Where To Eat
Greek Taverna (Near Klong Dao)
“If you like Greek food, go to Greek Taverna. This awesome restaurant was right on the beach, the owner is from Greece, and it was amazing food with huge portions.” This quote is right from our ILP volunteers, so you know it’s good. Another perk? The beachside location right on Klong Dao Beach. Come for Greek salads, souvlaki, grilled meats with tzatziki sauce, and spinach phyllo pie.
Address: Klong Dao Beach, Moo 3 House 231, Ko Lanta
Hours: 10:00 AM to 10:00 PM
Time For Lime (Near Klong Dao)
If you’d like to splurge on a meal or two, this is the place for it. The prices here are higher than what you’d find elsewhere on the island, but the sunset views from your table really can’t be beat. The menu is all focused on Thai favorites (this place also hosts a cooking class) so you know the food is good. Tuck into piles of rice, stacks of egg rolls, bowls of spicy curries, a plate or two pad Thai, and more.
Address: 72/2 Moo 3, Saladan, Koh Lanta, Krabi 81150, Thailand
Hours: 5:30 PM to 10:00 PM
Two Scoops Gelato (Near Klong Dao)
In the mood for something sweet? Find it at Two Scoops Gelato. This place also has A/C so it’s going to be love at first sight. Find yummies like banana splits, ice cream cakes, and all the gelato flavors you could want. Test out things like lemon and blueberry, banana cashew, coconut cream, cookies and cream, strawberry shortcake, Thai tea, and more.
Address: 73/1 moo 3 saladan, Ko Lanta District, Krabi 81150, Thailand
Hours: 11:00 AM to 6:00 PM (This location closes in the low season, just FYI, but their location in Old Town stays open year round).
Yawee (By Long Beach)
Yum, come for your favorite Thai dishes for a good price. Find stir fry, bowls of noodles, all the curries (red, green, yellow, panang), papaya salad, mango sticky rice, crispy tofu, pad Thai, and others. There are a handful of Western options too so it’s a number one pick for all the people in your group. It’s our favorite restaurant in Koh Lanta for Thai food.
Address: Provincial Highway 4245, Sala Dan, Ko Lanta District, Krabi 81150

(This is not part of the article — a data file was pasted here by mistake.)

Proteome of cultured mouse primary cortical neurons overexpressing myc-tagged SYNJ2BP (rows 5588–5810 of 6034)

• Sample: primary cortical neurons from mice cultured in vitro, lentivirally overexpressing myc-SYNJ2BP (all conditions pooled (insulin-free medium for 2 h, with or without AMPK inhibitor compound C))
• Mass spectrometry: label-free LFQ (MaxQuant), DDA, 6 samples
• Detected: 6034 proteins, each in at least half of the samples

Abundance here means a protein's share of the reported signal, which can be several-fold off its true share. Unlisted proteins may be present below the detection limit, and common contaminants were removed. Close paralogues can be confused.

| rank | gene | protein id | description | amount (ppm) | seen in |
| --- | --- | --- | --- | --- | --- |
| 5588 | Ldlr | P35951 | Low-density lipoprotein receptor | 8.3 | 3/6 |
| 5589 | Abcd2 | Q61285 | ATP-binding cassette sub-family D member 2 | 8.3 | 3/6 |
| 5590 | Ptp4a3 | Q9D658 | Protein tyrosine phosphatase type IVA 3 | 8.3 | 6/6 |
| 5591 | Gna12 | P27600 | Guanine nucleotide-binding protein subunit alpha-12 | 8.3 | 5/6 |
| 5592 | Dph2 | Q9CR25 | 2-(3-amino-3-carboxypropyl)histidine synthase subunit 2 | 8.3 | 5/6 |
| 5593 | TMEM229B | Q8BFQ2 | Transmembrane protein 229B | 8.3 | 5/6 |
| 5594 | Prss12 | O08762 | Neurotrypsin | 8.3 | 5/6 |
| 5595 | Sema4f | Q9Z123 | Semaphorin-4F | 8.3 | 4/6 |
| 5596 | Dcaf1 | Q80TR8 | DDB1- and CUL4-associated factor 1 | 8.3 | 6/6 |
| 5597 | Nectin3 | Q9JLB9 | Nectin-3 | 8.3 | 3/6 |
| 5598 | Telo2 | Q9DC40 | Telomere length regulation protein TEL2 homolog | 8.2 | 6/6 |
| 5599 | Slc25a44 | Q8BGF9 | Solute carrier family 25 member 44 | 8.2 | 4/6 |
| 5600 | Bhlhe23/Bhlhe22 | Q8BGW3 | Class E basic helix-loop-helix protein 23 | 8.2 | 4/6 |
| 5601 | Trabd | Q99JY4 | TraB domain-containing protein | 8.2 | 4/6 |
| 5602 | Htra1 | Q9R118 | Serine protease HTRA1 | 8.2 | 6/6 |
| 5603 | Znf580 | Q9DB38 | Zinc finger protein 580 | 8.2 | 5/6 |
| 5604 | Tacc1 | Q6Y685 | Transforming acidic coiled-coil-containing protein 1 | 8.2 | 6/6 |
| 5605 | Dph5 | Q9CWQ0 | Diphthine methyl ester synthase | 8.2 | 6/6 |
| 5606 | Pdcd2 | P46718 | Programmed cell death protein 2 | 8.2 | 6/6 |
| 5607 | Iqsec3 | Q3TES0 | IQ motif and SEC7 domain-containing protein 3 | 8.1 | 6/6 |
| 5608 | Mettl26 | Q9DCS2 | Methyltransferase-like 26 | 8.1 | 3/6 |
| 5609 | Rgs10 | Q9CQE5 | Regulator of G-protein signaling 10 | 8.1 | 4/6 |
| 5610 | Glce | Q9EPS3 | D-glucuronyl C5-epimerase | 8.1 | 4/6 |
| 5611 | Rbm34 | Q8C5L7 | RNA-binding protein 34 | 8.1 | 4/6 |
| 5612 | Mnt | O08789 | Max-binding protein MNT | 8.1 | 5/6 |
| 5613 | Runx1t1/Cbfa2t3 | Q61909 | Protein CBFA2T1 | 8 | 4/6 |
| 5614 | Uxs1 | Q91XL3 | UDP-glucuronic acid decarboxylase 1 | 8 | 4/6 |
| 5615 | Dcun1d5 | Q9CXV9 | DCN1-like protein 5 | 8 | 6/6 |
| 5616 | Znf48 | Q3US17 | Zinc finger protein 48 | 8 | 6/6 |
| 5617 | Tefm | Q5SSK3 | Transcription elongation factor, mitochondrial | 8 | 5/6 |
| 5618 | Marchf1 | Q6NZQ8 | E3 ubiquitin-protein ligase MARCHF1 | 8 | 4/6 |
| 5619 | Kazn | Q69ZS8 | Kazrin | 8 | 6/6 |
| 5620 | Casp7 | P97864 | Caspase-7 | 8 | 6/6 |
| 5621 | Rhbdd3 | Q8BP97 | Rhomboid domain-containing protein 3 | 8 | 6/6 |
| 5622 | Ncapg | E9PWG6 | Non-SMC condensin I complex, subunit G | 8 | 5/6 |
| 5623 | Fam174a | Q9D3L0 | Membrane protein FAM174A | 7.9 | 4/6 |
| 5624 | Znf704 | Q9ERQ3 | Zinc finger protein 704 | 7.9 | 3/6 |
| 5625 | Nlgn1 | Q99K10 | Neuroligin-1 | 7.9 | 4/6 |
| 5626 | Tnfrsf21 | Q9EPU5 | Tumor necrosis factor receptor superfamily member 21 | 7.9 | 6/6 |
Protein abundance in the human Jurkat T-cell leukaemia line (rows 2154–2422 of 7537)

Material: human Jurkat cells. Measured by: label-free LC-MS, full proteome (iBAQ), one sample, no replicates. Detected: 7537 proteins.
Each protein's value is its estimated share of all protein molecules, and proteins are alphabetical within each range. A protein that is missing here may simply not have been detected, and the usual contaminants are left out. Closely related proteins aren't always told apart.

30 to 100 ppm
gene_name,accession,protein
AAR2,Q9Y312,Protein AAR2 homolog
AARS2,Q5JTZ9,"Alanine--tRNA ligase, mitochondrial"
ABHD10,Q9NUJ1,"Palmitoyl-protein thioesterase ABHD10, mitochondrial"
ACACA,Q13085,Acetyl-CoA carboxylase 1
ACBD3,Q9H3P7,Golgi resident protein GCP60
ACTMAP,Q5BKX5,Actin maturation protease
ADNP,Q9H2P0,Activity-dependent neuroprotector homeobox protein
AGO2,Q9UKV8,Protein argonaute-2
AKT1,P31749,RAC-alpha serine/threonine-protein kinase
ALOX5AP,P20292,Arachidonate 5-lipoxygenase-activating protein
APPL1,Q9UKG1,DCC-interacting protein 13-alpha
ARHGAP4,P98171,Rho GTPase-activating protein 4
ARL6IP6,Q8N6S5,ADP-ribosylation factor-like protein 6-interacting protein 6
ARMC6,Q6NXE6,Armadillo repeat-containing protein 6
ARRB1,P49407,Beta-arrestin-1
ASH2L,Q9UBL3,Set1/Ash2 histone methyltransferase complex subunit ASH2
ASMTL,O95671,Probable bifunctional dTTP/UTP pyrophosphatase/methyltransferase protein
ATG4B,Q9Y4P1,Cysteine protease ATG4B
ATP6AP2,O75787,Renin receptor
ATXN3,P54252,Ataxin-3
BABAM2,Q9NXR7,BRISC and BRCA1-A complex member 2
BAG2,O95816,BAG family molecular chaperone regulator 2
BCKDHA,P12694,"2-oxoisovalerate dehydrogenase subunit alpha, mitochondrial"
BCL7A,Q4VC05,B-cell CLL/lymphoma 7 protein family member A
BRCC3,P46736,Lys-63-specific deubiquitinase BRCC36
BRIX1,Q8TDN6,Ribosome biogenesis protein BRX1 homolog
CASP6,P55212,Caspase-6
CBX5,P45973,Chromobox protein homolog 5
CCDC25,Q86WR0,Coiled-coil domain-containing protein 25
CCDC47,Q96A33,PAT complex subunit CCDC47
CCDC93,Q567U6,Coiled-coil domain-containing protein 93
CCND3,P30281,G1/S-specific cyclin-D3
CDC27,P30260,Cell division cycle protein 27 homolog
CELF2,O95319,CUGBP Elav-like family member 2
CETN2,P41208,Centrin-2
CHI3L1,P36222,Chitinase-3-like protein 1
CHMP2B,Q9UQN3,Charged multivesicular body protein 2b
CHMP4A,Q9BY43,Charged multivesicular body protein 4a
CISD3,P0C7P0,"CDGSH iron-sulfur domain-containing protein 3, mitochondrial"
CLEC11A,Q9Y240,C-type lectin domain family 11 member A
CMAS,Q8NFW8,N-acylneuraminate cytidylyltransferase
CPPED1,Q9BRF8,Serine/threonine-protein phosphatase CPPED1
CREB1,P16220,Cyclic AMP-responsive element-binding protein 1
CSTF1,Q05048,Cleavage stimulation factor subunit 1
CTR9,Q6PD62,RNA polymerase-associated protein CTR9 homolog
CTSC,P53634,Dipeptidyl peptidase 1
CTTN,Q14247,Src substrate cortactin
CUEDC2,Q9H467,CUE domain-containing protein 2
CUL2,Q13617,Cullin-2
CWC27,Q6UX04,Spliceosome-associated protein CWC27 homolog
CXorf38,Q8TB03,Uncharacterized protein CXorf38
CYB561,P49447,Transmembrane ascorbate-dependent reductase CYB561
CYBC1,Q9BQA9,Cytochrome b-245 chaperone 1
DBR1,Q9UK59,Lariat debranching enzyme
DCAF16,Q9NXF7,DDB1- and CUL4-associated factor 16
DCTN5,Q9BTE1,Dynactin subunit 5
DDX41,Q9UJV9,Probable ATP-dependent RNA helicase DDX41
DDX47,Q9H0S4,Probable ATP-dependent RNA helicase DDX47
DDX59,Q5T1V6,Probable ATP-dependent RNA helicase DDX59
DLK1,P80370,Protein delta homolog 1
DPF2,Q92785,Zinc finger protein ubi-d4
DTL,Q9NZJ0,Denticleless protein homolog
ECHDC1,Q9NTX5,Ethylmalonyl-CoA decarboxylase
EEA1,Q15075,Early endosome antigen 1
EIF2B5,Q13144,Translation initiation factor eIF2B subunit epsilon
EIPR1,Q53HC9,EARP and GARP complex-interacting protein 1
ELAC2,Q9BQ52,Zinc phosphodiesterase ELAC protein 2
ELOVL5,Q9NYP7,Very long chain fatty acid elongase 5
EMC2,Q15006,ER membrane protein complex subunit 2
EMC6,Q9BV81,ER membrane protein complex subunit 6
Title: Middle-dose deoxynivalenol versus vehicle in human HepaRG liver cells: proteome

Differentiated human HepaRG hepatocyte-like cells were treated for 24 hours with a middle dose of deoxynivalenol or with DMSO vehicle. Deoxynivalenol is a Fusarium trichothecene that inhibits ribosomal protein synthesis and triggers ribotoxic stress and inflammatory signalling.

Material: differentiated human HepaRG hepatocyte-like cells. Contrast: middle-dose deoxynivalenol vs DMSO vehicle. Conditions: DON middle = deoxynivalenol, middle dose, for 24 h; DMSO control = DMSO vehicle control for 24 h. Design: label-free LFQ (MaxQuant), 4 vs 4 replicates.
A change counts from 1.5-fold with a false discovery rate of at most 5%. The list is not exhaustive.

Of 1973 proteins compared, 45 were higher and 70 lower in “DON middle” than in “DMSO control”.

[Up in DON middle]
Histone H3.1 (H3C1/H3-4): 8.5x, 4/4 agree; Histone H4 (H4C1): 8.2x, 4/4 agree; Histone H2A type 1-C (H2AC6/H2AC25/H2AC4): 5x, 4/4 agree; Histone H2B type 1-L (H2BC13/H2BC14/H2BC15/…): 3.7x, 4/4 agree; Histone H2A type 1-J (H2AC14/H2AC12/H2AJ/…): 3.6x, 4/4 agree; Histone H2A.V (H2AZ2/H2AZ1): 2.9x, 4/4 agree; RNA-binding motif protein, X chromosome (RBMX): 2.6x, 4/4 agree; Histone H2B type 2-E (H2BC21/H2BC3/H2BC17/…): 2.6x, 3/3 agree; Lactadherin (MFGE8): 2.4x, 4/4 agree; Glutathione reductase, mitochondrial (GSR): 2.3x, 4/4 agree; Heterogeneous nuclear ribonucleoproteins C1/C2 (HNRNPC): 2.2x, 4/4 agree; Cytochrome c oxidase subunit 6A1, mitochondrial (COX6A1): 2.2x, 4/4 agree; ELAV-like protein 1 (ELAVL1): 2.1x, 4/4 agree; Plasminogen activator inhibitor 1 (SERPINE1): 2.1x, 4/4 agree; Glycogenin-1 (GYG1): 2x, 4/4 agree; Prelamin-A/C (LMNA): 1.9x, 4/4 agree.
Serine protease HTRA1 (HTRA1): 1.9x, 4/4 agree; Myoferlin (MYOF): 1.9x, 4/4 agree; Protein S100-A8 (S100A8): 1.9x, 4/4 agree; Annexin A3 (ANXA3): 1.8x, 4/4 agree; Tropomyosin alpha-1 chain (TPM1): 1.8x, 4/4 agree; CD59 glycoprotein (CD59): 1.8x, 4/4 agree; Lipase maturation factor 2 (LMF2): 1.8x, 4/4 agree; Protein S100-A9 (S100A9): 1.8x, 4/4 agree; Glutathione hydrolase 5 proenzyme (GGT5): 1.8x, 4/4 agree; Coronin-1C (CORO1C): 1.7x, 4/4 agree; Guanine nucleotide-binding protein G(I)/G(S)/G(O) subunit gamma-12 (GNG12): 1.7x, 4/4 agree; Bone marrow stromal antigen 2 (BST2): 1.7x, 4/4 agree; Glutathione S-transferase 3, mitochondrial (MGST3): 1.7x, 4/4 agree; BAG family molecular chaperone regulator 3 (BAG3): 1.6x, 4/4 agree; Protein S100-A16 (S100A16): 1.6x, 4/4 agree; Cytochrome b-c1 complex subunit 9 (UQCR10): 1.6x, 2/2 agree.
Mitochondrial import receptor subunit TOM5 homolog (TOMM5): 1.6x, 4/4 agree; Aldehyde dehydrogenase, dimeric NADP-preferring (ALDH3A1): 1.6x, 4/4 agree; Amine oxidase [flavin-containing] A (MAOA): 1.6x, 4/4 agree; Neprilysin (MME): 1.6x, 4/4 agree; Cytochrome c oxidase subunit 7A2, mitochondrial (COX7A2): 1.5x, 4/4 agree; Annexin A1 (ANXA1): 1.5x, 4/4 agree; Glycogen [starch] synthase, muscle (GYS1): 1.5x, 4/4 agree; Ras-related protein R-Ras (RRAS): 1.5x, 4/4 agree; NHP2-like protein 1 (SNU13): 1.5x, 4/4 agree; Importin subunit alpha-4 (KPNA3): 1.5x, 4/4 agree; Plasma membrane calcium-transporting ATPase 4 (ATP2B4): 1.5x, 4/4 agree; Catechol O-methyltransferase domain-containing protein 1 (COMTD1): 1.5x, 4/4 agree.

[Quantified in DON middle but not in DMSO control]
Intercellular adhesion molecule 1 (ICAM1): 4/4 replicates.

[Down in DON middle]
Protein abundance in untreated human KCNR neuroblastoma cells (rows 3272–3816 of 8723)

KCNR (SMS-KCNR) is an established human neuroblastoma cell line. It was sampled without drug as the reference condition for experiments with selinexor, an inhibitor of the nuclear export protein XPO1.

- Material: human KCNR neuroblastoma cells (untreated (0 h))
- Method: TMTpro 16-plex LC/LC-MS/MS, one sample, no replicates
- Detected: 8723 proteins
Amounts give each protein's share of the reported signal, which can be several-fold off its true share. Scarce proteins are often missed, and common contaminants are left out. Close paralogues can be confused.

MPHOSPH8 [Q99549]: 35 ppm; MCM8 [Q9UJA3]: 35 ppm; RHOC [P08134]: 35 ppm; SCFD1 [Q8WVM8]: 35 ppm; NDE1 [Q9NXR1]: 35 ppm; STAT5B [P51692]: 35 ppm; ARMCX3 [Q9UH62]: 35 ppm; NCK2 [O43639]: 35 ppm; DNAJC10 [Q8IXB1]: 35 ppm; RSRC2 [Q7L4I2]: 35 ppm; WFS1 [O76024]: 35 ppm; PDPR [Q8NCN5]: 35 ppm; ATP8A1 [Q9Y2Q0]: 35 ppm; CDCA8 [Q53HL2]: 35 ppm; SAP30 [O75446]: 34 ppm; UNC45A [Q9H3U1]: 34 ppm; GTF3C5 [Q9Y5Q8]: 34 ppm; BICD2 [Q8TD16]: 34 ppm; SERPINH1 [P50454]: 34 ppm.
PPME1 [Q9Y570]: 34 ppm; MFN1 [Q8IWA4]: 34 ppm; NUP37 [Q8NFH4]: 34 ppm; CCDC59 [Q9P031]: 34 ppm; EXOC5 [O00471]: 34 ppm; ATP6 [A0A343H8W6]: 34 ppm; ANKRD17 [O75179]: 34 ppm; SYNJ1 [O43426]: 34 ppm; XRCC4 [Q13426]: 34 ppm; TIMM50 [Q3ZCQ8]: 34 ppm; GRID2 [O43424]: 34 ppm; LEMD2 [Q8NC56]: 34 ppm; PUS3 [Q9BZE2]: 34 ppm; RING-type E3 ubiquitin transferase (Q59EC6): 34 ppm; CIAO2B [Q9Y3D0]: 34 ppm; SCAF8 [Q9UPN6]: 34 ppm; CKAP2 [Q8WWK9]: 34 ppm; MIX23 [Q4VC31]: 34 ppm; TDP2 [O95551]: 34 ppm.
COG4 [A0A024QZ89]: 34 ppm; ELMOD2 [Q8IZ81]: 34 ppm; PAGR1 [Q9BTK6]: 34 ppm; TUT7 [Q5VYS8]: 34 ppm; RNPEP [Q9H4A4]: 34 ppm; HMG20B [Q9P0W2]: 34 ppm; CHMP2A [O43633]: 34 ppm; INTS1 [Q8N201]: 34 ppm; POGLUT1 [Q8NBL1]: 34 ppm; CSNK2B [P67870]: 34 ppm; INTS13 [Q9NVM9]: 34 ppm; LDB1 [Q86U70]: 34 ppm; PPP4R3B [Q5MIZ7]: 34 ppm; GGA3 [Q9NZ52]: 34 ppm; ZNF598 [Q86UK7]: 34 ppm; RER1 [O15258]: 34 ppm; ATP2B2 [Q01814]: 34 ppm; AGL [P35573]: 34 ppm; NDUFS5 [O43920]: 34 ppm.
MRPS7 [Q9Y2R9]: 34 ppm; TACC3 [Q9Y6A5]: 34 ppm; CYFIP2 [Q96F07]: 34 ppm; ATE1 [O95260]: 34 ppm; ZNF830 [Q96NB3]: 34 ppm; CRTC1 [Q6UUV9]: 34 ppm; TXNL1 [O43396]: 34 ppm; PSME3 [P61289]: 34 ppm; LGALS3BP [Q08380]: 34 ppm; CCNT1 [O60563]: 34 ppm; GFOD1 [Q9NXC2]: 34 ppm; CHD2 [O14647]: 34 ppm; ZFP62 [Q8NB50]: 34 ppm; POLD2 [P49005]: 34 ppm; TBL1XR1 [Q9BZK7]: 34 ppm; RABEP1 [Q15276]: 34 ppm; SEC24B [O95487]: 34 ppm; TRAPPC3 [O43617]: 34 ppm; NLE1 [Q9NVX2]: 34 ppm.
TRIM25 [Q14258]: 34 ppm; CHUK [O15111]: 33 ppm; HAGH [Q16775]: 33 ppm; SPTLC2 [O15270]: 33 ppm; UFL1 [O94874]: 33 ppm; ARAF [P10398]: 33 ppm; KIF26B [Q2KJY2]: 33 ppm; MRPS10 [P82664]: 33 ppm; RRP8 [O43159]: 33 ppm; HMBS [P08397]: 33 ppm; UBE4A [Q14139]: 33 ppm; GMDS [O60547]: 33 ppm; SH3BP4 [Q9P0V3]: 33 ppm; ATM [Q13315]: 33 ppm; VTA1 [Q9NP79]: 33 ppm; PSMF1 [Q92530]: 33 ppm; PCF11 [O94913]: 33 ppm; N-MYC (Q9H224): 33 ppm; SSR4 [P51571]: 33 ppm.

Hours: 9:00 AM to 10:00 PM
Fruit Tree Coffee Shop (By Long Beach)
A go-to spot for breakfast, hands down. This coffee shop is also a bungalow if you’d like to stay overnight … the brekkie here is that good. Just to give you an idea, you’ll have your pick of waffles, coffee, bowls of fresh fruit, homemade granola, smoothies, and others. They’re also known for a great bunch, and are open for lunch and dinner as well. It’s a health-conscious cafe with vegan, vegetarian, and gluten-free options.
Address: Pra-ae Village (Long Beach), Ko Lanta District, Krabi 81150, Thailand
Hours: They're a bit funky (closed on Tuesdays part of the year, open later other parts of the year) so best to send them a Facebook message about their hours during your visit.
Places To Stay
Lemonade Boutique Hostel
This hostel is within walking distance of Klong Dao Beach, which is a plus. We also love that this hostel does rent out bikes (300 baht for 48 hours, or 200 for the day). There’s also a 7-11 just around the corner which is handy (we love all the snacks you can buy at 7-11 in Thailand). Dorms start at around $8 a night, book here.
Let It Bee Econo Hostel
Found tucked back from Long Beach, this is another ILP volunteer recommended hostel that has some major perks. It’s about a 5 minute walk to the beach, has a free brekkie you cook yourself (toast and eggs, plus tea and coffee), and free drinking water. There are also a handful of favorite restaurants right by this place. Dorms start at $5-7 a night, book here.
Lanta New Beach Bungalow
Beachside swimming pool? Restaurant serving up smoothies? Sunset spot spectacular? All that and more is at this set of bungalows. One ILP volunteer said “I'd definitely go back there in a heart beat” if you still need a little more convincing. This place is just south of Lanta Secret Beach (a favorite beach we love, near Long Beach). Prices for all of that aren’t bad either, around $18 or $40 a night, split between 2-4 people. Book here.